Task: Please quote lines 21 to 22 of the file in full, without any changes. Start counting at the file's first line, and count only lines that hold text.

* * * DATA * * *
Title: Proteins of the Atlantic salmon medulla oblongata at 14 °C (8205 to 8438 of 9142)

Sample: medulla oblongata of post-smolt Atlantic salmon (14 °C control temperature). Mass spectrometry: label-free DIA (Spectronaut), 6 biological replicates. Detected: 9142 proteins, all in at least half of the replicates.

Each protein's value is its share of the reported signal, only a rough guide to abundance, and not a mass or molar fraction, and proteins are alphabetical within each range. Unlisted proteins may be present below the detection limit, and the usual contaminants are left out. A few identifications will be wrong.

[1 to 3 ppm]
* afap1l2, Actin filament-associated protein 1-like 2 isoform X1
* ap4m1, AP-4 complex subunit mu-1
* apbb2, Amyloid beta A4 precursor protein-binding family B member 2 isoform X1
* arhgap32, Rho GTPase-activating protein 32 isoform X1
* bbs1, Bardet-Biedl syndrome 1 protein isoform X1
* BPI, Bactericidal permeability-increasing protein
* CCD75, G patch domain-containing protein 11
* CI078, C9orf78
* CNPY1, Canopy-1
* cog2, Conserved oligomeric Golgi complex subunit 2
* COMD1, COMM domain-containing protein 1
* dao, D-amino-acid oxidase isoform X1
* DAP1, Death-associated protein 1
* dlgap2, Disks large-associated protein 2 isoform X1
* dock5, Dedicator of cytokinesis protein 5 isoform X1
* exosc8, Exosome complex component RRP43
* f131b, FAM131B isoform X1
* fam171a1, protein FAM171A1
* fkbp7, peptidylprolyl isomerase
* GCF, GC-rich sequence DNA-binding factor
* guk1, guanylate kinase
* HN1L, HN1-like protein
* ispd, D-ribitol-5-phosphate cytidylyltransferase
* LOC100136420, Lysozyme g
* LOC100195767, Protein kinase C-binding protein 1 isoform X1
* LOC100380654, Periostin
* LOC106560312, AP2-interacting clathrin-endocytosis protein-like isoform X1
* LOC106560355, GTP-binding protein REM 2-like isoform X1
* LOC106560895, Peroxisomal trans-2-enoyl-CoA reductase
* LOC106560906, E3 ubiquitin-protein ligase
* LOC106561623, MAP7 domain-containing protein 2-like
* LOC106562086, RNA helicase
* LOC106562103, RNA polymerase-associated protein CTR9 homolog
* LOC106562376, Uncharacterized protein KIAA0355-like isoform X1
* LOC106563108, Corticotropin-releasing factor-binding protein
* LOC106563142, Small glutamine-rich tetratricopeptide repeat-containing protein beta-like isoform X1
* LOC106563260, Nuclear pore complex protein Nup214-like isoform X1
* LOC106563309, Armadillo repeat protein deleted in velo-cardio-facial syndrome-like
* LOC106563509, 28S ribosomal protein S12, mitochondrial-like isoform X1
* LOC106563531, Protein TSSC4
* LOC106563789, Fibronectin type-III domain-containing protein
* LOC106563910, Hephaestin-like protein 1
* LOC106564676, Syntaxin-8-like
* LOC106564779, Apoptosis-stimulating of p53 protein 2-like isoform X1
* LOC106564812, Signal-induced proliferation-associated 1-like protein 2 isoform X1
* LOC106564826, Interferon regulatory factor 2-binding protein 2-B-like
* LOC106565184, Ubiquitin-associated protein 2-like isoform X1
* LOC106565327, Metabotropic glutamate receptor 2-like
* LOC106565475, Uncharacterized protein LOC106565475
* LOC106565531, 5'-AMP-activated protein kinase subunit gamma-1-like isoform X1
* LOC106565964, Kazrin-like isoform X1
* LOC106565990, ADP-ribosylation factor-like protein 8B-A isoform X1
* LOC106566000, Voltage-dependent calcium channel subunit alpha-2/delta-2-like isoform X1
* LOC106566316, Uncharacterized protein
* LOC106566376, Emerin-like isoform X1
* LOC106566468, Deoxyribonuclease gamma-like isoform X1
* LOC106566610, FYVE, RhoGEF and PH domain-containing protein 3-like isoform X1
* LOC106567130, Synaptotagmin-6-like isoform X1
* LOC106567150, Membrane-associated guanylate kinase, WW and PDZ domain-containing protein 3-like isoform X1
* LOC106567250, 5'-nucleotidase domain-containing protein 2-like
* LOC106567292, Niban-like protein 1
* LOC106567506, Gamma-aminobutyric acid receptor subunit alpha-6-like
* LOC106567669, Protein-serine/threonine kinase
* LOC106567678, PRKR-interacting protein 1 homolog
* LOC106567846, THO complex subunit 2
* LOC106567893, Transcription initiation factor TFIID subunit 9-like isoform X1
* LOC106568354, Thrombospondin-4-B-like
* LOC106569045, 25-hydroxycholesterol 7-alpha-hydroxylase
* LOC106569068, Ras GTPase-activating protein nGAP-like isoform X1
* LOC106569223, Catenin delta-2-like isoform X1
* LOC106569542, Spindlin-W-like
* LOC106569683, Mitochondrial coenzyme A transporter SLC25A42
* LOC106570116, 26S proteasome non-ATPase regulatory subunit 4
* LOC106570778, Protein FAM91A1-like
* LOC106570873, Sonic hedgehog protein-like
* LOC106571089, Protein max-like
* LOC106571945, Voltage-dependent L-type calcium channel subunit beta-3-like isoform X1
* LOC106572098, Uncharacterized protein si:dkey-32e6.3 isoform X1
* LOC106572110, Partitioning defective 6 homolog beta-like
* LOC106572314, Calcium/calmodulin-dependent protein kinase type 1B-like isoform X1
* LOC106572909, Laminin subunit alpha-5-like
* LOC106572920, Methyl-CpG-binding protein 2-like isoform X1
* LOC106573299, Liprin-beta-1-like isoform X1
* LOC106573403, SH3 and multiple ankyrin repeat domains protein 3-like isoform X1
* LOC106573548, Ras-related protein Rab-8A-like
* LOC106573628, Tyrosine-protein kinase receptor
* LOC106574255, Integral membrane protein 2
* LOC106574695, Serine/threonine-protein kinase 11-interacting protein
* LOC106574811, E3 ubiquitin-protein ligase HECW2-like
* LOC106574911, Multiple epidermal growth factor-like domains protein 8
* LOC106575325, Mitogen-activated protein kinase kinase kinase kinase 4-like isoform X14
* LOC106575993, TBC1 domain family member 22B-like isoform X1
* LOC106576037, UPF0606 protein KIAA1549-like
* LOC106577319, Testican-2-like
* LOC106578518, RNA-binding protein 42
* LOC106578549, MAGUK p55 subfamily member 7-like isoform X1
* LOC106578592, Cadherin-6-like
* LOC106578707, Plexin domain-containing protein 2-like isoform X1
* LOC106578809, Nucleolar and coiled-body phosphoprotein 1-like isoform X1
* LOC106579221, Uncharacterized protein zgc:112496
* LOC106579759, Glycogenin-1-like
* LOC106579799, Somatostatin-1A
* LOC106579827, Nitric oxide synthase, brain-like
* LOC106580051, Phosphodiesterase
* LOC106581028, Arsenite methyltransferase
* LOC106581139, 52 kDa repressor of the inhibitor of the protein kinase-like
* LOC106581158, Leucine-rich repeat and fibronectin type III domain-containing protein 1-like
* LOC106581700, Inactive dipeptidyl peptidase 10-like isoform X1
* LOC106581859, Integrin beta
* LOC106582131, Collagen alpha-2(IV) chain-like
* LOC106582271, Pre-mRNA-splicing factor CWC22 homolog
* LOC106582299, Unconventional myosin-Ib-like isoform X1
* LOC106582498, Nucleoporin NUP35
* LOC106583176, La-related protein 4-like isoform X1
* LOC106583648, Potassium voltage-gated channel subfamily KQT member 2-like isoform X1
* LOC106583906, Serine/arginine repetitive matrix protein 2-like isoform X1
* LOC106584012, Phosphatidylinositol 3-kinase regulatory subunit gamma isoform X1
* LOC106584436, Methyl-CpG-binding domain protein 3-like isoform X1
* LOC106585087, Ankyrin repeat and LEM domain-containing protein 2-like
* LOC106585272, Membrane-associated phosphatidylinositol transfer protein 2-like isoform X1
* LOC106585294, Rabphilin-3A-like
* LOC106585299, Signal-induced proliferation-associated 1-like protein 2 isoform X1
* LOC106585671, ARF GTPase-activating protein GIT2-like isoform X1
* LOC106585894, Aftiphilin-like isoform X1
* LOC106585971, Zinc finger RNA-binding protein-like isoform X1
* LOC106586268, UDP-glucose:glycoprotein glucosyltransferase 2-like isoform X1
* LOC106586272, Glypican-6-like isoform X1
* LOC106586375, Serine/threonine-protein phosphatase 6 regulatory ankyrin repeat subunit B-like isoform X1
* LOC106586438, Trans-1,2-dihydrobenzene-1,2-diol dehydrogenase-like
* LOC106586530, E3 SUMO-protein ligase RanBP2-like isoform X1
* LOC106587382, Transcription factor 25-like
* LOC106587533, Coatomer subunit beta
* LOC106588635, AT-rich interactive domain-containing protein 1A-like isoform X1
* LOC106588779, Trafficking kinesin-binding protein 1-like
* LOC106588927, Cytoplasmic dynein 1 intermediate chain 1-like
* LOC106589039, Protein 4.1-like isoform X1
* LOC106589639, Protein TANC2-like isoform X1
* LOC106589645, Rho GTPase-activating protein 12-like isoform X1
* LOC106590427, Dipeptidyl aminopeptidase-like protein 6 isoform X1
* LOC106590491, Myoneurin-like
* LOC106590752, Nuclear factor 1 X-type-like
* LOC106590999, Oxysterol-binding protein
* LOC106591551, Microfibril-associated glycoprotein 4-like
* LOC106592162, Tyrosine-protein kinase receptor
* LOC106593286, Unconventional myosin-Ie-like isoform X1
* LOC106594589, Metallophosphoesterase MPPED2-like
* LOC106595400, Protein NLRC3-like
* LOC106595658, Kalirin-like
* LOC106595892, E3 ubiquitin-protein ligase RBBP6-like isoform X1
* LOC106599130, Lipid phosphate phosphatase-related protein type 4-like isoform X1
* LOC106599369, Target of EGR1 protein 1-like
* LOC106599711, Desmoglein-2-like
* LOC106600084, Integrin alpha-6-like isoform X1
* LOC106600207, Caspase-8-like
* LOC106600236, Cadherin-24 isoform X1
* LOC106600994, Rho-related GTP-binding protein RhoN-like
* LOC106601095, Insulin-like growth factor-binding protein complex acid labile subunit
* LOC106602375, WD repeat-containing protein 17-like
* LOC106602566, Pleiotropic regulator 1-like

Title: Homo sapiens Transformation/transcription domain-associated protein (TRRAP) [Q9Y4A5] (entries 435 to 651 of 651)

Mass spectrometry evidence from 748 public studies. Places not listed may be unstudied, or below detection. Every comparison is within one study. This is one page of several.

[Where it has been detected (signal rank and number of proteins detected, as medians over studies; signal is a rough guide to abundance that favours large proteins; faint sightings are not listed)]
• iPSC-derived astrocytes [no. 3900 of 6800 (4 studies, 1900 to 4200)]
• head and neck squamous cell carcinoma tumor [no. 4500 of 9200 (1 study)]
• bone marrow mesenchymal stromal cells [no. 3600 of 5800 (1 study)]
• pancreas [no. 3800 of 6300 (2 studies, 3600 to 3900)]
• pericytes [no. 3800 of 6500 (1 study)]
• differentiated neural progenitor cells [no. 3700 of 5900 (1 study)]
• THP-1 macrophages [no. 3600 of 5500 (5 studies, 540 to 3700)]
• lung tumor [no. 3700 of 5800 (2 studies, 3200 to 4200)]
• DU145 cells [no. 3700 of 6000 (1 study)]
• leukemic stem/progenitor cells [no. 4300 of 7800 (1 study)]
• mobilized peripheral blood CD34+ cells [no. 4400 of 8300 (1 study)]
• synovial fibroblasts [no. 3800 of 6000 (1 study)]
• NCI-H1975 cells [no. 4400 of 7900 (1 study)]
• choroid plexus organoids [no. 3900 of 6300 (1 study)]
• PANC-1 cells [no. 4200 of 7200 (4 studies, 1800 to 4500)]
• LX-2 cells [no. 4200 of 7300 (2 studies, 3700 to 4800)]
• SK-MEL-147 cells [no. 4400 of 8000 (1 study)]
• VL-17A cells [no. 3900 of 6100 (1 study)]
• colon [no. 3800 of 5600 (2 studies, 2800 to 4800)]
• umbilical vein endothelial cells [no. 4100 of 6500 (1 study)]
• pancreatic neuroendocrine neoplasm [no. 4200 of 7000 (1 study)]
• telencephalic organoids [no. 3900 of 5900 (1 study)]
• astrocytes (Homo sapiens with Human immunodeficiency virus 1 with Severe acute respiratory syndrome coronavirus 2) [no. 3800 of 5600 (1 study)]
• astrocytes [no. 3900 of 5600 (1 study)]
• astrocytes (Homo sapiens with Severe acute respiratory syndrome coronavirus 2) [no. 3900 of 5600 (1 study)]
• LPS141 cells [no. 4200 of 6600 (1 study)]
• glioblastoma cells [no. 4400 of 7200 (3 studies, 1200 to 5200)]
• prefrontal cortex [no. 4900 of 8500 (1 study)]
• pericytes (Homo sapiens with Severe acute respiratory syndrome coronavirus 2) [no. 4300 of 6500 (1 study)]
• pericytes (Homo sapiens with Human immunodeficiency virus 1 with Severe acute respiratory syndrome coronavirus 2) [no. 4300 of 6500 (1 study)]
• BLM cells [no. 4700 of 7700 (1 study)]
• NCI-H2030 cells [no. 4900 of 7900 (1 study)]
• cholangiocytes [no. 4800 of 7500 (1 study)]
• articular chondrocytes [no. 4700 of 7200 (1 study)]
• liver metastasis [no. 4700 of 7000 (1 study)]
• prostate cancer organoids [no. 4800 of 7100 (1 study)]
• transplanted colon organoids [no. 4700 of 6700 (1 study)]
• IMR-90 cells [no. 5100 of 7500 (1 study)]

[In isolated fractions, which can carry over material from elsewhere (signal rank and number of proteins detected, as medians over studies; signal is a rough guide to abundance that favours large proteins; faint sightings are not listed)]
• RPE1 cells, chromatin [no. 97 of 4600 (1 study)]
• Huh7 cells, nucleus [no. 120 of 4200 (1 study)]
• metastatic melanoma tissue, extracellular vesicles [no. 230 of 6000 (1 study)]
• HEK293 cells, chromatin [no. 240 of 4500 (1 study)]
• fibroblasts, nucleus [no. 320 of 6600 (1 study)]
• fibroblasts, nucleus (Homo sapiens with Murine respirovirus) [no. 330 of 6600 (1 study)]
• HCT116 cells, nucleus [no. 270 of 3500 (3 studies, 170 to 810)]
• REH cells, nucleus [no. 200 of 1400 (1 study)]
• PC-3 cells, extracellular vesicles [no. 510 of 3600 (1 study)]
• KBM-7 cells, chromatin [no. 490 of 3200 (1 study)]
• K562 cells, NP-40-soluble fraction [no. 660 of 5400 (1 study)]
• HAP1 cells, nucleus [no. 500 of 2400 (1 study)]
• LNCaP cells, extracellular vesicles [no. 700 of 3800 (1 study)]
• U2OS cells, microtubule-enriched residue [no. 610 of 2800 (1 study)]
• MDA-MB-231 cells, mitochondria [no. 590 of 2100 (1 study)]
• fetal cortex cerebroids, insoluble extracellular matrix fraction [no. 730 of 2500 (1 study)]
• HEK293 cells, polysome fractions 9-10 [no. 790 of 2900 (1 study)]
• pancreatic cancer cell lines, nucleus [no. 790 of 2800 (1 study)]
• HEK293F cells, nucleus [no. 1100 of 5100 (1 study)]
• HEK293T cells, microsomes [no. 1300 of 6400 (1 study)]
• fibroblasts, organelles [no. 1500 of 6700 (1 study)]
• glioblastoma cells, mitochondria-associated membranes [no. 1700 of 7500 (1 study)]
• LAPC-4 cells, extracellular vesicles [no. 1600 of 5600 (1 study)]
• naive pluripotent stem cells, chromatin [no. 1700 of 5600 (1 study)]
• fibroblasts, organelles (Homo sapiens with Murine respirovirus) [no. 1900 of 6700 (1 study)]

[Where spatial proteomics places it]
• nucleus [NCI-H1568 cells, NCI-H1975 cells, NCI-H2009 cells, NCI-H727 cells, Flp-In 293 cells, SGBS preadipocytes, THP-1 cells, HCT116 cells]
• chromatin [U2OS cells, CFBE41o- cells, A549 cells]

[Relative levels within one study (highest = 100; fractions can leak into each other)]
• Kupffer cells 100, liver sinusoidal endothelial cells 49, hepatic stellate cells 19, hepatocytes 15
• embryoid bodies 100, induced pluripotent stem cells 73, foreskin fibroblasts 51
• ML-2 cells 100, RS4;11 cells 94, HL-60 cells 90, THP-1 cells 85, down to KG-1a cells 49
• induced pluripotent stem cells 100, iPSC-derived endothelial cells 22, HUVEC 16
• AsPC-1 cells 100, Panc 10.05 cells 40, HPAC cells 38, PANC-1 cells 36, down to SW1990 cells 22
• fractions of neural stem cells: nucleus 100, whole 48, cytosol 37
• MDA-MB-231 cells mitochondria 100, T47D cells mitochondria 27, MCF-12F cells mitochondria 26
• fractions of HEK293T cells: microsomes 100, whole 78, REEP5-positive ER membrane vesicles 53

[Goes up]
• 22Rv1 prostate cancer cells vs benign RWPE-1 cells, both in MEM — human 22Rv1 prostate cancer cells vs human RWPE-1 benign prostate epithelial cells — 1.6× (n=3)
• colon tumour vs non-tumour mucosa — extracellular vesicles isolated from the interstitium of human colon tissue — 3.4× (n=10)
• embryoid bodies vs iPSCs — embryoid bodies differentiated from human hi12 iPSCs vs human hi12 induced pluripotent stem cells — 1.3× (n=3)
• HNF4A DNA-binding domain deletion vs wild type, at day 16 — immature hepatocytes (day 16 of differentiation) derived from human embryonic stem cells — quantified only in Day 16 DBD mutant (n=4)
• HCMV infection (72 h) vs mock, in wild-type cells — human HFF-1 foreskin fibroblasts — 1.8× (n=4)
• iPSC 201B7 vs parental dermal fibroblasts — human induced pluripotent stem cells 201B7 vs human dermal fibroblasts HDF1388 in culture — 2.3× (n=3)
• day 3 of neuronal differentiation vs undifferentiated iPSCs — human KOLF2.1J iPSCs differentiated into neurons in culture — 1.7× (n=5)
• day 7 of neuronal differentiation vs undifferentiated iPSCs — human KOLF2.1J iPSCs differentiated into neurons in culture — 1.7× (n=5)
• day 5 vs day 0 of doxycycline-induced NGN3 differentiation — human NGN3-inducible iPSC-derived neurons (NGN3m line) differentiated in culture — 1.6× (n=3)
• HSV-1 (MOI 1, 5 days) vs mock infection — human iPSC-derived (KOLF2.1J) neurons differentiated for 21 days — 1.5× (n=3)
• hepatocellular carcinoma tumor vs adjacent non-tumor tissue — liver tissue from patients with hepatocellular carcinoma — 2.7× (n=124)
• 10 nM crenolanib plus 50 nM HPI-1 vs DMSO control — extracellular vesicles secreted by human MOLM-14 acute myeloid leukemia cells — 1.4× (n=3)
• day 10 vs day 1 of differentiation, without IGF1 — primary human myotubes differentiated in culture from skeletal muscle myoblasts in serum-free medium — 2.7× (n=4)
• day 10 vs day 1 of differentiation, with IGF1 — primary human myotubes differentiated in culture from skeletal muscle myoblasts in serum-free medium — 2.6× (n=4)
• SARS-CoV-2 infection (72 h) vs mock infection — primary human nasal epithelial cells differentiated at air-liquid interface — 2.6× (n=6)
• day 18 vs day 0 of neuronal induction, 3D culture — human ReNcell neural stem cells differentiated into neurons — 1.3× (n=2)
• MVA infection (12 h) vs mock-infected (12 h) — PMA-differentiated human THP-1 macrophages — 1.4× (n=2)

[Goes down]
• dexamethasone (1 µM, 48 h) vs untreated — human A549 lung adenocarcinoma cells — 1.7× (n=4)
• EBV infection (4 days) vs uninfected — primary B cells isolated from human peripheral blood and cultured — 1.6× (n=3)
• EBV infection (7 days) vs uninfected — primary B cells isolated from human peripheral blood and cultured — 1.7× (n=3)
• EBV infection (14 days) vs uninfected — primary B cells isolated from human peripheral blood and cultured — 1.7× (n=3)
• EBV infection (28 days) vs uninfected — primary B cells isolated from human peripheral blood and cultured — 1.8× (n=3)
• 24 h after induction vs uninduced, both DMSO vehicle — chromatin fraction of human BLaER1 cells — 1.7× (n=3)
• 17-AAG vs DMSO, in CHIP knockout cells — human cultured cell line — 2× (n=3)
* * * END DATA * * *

* f131b, FAM131B isoform X1
* fam171a1, protein FAM171A1